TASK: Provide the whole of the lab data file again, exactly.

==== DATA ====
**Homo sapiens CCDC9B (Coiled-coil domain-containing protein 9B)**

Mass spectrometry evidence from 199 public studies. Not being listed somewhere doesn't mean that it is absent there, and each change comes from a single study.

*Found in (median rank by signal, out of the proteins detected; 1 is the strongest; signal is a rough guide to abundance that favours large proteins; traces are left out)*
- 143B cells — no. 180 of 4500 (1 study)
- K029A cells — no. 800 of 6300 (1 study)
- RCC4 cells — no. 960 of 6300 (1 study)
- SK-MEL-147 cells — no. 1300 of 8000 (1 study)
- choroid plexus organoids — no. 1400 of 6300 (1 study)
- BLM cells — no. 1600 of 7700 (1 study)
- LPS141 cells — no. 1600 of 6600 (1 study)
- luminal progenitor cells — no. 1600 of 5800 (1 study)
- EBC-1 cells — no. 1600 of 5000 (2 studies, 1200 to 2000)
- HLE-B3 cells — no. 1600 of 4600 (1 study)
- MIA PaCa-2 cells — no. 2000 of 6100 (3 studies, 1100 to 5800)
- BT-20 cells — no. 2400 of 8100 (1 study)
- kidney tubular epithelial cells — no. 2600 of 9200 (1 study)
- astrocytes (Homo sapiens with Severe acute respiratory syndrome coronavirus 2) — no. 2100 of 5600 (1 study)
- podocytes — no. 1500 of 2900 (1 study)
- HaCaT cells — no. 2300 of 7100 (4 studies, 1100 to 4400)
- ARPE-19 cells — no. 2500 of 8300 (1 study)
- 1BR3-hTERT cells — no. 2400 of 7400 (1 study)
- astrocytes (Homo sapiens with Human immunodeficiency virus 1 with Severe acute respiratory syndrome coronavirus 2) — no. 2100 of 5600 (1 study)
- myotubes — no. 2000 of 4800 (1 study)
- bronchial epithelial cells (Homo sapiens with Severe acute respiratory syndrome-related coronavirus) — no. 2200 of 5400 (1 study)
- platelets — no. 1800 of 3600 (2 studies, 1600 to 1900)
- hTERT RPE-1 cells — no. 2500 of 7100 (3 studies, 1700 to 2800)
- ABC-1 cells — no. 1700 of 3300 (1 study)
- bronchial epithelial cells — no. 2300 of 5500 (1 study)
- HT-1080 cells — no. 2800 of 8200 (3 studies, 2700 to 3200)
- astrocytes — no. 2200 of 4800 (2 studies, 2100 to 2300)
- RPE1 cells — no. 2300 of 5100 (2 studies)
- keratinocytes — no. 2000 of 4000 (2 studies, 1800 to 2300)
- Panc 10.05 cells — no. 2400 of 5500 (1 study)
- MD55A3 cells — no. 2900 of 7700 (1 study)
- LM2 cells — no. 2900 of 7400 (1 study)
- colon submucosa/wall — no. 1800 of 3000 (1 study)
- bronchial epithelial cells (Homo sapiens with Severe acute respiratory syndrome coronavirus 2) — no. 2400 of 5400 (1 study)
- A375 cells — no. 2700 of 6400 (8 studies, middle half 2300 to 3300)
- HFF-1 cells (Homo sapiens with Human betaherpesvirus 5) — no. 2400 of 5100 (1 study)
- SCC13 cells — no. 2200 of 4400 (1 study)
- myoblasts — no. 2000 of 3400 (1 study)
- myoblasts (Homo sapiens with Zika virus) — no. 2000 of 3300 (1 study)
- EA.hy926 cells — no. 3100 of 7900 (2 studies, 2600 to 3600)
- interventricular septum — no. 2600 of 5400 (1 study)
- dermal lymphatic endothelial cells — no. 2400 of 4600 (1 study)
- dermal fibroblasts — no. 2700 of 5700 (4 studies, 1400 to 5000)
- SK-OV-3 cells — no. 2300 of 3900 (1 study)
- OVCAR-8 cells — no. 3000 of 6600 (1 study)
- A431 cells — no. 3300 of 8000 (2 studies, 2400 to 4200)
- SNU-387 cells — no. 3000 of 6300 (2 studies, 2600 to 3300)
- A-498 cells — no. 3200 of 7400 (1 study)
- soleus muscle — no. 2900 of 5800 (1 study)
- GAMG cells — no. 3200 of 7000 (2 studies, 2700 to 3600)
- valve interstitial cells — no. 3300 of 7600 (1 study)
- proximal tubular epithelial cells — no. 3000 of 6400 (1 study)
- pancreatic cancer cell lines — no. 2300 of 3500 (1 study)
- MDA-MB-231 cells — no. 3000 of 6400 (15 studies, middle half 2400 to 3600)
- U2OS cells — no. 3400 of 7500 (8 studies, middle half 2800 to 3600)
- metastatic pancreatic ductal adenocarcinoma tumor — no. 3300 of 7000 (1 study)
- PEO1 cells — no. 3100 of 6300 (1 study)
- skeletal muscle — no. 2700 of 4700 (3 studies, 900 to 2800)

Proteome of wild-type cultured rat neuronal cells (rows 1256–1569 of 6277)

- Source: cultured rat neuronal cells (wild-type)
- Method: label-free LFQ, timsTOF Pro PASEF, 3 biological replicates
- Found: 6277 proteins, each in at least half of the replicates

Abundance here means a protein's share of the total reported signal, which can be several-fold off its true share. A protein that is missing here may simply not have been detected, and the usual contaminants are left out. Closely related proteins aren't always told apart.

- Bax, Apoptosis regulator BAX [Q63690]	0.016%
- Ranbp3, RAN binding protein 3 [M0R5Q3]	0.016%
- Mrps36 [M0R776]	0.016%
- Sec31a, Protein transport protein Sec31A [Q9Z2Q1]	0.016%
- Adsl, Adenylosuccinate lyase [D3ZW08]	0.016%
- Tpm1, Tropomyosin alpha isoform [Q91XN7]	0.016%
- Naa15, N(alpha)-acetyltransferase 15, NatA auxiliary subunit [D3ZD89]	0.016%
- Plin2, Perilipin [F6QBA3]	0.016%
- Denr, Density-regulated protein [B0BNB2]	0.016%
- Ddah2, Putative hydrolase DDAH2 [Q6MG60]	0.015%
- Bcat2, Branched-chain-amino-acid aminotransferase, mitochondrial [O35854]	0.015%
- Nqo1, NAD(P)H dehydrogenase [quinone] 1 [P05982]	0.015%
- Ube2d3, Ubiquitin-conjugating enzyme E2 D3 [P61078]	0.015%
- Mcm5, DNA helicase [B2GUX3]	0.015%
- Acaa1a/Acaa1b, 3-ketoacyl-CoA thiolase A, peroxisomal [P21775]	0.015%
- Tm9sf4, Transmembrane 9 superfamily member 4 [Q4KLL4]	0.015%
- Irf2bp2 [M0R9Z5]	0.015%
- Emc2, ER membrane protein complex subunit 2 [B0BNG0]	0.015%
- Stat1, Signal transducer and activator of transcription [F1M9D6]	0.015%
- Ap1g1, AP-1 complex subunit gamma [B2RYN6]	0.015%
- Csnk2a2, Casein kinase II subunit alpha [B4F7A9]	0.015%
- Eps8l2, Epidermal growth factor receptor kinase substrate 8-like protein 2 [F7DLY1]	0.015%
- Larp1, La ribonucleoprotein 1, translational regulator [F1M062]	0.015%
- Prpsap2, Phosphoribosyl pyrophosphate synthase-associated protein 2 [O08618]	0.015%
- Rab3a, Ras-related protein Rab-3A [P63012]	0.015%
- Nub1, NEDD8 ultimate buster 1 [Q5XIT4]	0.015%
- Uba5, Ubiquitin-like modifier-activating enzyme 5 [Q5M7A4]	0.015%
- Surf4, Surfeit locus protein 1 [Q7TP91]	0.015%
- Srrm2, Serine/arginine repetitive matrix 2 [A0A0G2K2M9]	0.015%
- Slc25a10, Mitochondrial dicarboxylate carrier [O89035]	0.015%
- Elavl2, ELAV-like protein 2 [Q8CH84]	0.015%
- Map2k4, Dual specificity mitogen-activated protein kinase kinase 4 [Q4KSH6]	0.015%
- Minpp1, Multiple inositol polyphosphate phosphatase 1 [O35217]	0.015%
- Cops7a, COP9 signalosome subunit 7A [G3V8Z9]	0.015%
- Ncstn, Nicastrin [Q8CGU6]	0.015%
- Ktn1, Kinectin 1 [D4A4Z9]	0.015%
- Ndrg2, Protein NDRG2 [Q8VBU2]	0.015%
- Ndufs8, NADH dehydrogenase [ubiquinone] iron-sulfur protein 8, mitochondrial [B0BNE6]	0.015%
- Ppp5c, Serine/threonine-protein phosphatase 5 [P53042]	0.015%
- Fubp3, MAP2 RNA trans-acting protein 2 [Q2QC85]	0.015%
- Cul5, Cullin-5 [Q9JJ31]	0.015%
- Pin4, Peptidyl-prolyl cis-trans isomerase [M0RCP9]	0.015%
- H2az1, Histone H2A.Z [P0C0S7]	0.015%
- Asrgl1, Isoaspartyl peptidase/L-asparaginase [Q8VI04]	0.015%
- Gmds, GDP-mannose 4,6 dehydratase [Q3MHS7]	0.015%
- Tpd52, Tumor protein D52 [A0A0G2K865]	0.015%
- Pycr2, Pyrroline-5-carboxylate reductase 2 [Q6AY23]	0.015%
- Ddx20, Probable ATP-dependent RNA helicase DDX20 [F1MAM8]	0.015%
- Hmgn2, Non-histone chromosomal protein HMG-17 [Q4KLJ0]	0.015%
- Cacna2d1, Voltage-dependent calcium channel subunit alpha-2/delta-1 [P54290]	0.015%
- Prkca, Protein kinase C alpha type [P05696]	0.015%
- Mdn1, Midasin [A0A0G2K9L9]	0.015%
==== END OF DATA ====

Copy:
**Homo sapiens CCDC9B (Coiled-coil domain-containing protein 9B)**

Mass spectrometry evidence from 199 public studies. Not being listed somewhere doesn't mean that it is absent there, and each change comes from a single study.

*Found in (median rank by signal, out of the proteins detected; 1 is the strongest; signal is a rough guide to abundance that favours large proteins; traces are left out)*
- 143B cells — no. 180 of 4500 (1 study)
- K029A cells — no. 800 of 6300 (1 study)
- RCC4 cells — no. 960 of 6300 (1 study)
- SK-MEL-147 cells — no. 1300 of 8000 (1 study)
- choroid plexus organoids — no. 1400 of 6300 (1 study)
- BLM cells — no. 1600 of 7700 (1 study)
- LPS141 cells — no. 1600 of 6600 (1 study)
- luminal progenitor cells — no. 1600 of 5800 (1 study)
- EBC-1 cells — no. 1600 of 5000 (2 studies, 1200 to 2000)
- HLE-B3 cells — no. 1600 of 4600 (1 study)
- MIA PaCa-2 cells — no. 2000 of 6100 (3 studies, 1100 to 5800)
- BT-20 cells — no. 2400 of 8100 (1 study)
- kidney tubular epithelial cells — no. 2600 of 9200 (1 study)
- astrocytes (Homo sapiens with Severe acute respiratory syndrome coronavirus 2) — no. 2100 of 5600 (1 study)
- podocytes — no. 1500 of 2900 (1 study)
- HaCaT cells — no. 2300 of 7100 (4 studies, 1100 to 4400)
- ARPE-19 cells — no. 2500 of 8300 (1 study)
- 1BR3-hTERT cells — no. 2400 of 7400 (1 study)
- astrocytes (Homo sapiens with Human immunodeficiency virus 1 with Severe acute respiratory syndrome coronavirus 2) — no. 2100 of 5600 (1 study)
- myotubes — no. 2000 of 4800 (1 study)
- bronchial epithelial cells (Homo sapiens with Severe acute respiratory syndrome-related coronavirus) — no. 2200 of 5400 (1 study)
- platelets — no. 1800 of 3600 (2 studies, 1600 to 1900)
- hTERT RPE-1 cells — no. 2500 of 7100 (3 studies, 1700 to 2800)
- ABC-1 cells — no. 1700 of 3300 (1 study)
- bronchial epithelial cells — no. 2300 of 5500 (1 study)
- HT-1080 cells — no. 2800 of 8200 (3 studies, 2700 to 3200)
- astrocytes — no. 2200 of 4800 (2 studies, 2100 to 2300)
- RPE1 cells — no. 2300 of 5100 (2 studies)
- keratinocytes — no. 2000 of 4000 (2 studies, 1800 to 2300)
- Panc 10.05 cells — no. 2400 of 5500 (1 study)
- MD55A3 cells — no. 2900 of 7700 (1 study)
- LM2 cells — no. 2900 of 7400 (1 study)
- colon submucosa/wall — no. 1800 of 3000 (1 study)
- bronchial epithelial cells (Homo sapiens with Severe acute respiratory syndrome coronavirus 2) — no. 2400 of 5400 (1 study)
- A375 cells — no. 2700 of 6400 (8 studies, middle half 2300 to 3300)
- HFF-1 cells (Homo sapiens with Human betaherpesvirus 5) — no. 2400 of 5100 (1 study)
- SCC13 cells — no. 2200 of 4400 (1 study)
- myoblasts — no. 2000 of 3400 (1 study)
- myoblasts (Homo sapiens with Zika virus) — no. 2000 of 3300 (1 study)
- EA.hy926 cells — no. 3100 of 7900 (2 studies, 2600 to 3600)
- interventricular septum — no. 2600 of 5400 (1 study)
- dermal lymphatic endothelial cells — no. 2400 of 4600 (1 study)
- dermal fibroblasts — no. 2700 of 5700 (4 studies, 1400 to 5000)
- SK-OV-3 cells — no. 2300 of 3900 (1 study)
- OVCAR-8 cells — no. 3000 of 6600 (1 study)
- A431 cells — no. 3300 of 8000 (2 studies, 2400 to 4200)
- SNU-387 cells — no. 3000 of 6300 (2 studies, 2600 to 3300)
- A-498 cells — no. 3200 of 7400 (1 study)
- soleus muscle — no. 2900 of 5800 (1 study)
- GAMG cells — no. 3200 of 7000 (2 studies, 2700 to 3600)
- valve interstitial cells — no. 3300 of 7600 (1 study)
- proximal tubular epithelial cells — no. 3000 of 6400 (1 study)
- pancreatic cancer cell lines — no. 2300 of 3500 (1 study)
- MDA-MB-231 cells — no. 3000 of 6400 (15 studies, middle half 2400 to 3600)
- U2OS cells — no. 3400 of 7500 (8 studies, middle half 2800 to 3600)
- metastatic pancreatic ductal adenocarcinoma tumor — no. 3300 of 7000 (1 study)
- PEO1 cells — no. 3100 of 6300 (1 study)
- skeletal muscle — no. 2700 of 4700 (3 studies, 900 to 2800)

Proteome of wild-type cultured rat neuronal cells (rows 1256–1569 of 6277)

- Source: cultured rat neuronal cells (wild-type)
- Method: label-free LFQ, timsTOF Pro PASEF, 3 biological replicates
- Found: 6277 proteins, each in at least half of the replicates

Abundance here means a protein's share of the total reported signal, which can be several-fold off its true share. A protein that is missing here may simply not have been detected, and the usual contaminants are left out. Closely related proteins aren't always told apart.

- Bax, Apoptosis regulator BAX [Q63690]	0.016%
- Ranbp3, RAN binding protein 3 [M0R5Q3]	0.016%
- Mrps36 [M0R776]	0.016%
- Sec31a, Protein transport protein Sec31A [Q9Z2Q1]	0.016%
- Adsl, Adenylosuccinate lyase [D3ZW08]	0.016%
- Tpm1, Tropomyosin alpha isoform [Q91XN7]	0.016%
- Naa15, N(alpha)-acetyltransferase 15, NatA auxiliary subunit [D3ZD89]	0.016%
- Plin2, Perilipin [F6QBA3]	0.016%
- Denr, Density-regulated protein [B0BNB2]	0.016%
- Ddah2, Putative hydrolase DDAH2 [Q6MG60]	0.015%
- Bcat2, Branched-chain-amino-acid aminotransferase, mitochondrial [O35854]	0.015%
- Nqo1, NAD(P)H dehydrogenase [quinone] 1 [P05982]	0.015%
- Ube2d3, Ubiquitin-conjugating enzyme E2 D3 [P61078]	0.015%
- Mcm5, DNA helicase [B2GUX3]	0.015%
- Acaa1a/Acaa1b, 3-ketoacyl-CoA thiolase A, peroxisomal [P21775]	0.015%
- Tm9sf4, Transmembrane 9 superfamily member 4 [Q4KLL4]	0.015%
- Irf2bp2 [M0R9Z5]	0.015%
- Emc2, ER membrane protein complex subunit 2 [B0BNG0]	0.015%
- Stat1, Signal transducer and activator of transcription [F1M9D6]	0.015%
- Ap1g1, AP-1 complex subunit gamma [B2RYN6]	0.015%
- Csnk2a2, Casein kinase II subunit alpha [B4F7A9]	0.015%
- Eps8l2, Epidermal growth factor receptor kinase substrate 8-like protein 2 [F7DLY1]	0.015%
- Larp1, La ribonucleoprotein 1, translational regulator [F1M062]	0.015%
- Prpsap2, Phosphoribosyl pyrophosphate synthase-associated protein 2 [O08618]	0.015%
- Rab3a, Ras-related protein Rab-3A [P63012]	0.015%
- Nub1, NEDD8 ultimate buster 1 [Q5XIT4]	0.015%
- Uba5, Ubiquitin-like modifier-activating enzyme 5 [Q5M7A4]	0.015%
- Surf4, Surfeit locus protein 1 [Q7TP91]	0.015%
- Srrm2, Serine/arginine repetitive matrix 2 [A0A0G2K2M9]	0.015%
- Slc25a10, Mitochondrial dicarboxylate carrier [O89035]	0.015%
- Elavl2, ELAV-like protein 2 [Q8CH84]	0.015%
- Map2k4, Dual specificity mitogen-activated protein kinase kinase 4 [Q4KSH6]	0.015%
- Minpp1, Multiple inositol polyphosphate phosphatase 1 [O35217]	0.015%
- Cops7a, COP9 signalosome subunit 7A [G3V8Z9]	0.015%
- Ncstn, Nicastrin [Q8CGU6]	0.015%
- Ktn1, Kinectin 1 [D4A4Z9]	0.015%
- Ndrg2, Protein NDRG2 [Q8VBU2]	0.015%
- Ndufs8, NADH dehydrogenase [ubiquinone] iron-sulfur protein 8, mitochondrial [B0BNE6]	0.015%
- Ppp5c, Serine/threonine-protein phosphatase 5 [P53042]	0.015%
- Fubp3, MAP2 RNA trans-acting protein 2 [Q2QC85]	0.015%
- Cul5, Cullin-5 [Q9JJ31]	0.015%
- Pin4, Peptidyl-prolyl cis-trans isomerase [M0RCP9]	0.015%
- H2az1, Histone H2A.Z [P0C0S7]	0.015%
- Asrgl1, Isoaspartyl peptidase/L-asparaginase [Q8VI04]	0.015%
- Gmds, GDP-mannose 4,6 dehydratase [Q3MHS7]	0.015%
- Tpd52, Tumor protein D52 [A0A0G2K865]	0.015%
- Pycr2, Pyrroline-5-carboxylate reductase 2 [Q6AY23]	0.015%
- Ddx20, Probable ATP-dependent RNA helicase DDX20 [F1MAM8]	0.015%
- Hmgn2, Non-histone chromosomal protein HMG-17 [Q4KLJ0]	0.015%
- Cacna2d1, Voltage-dependent calcium channel subunit alpha-2/delta-1 [P54290]	0.015%
- Prkca, Protein kinase C alpha type [P05696]	0.015%
- Mdn1, Midasin [A0A0G2K9L9]	0.015%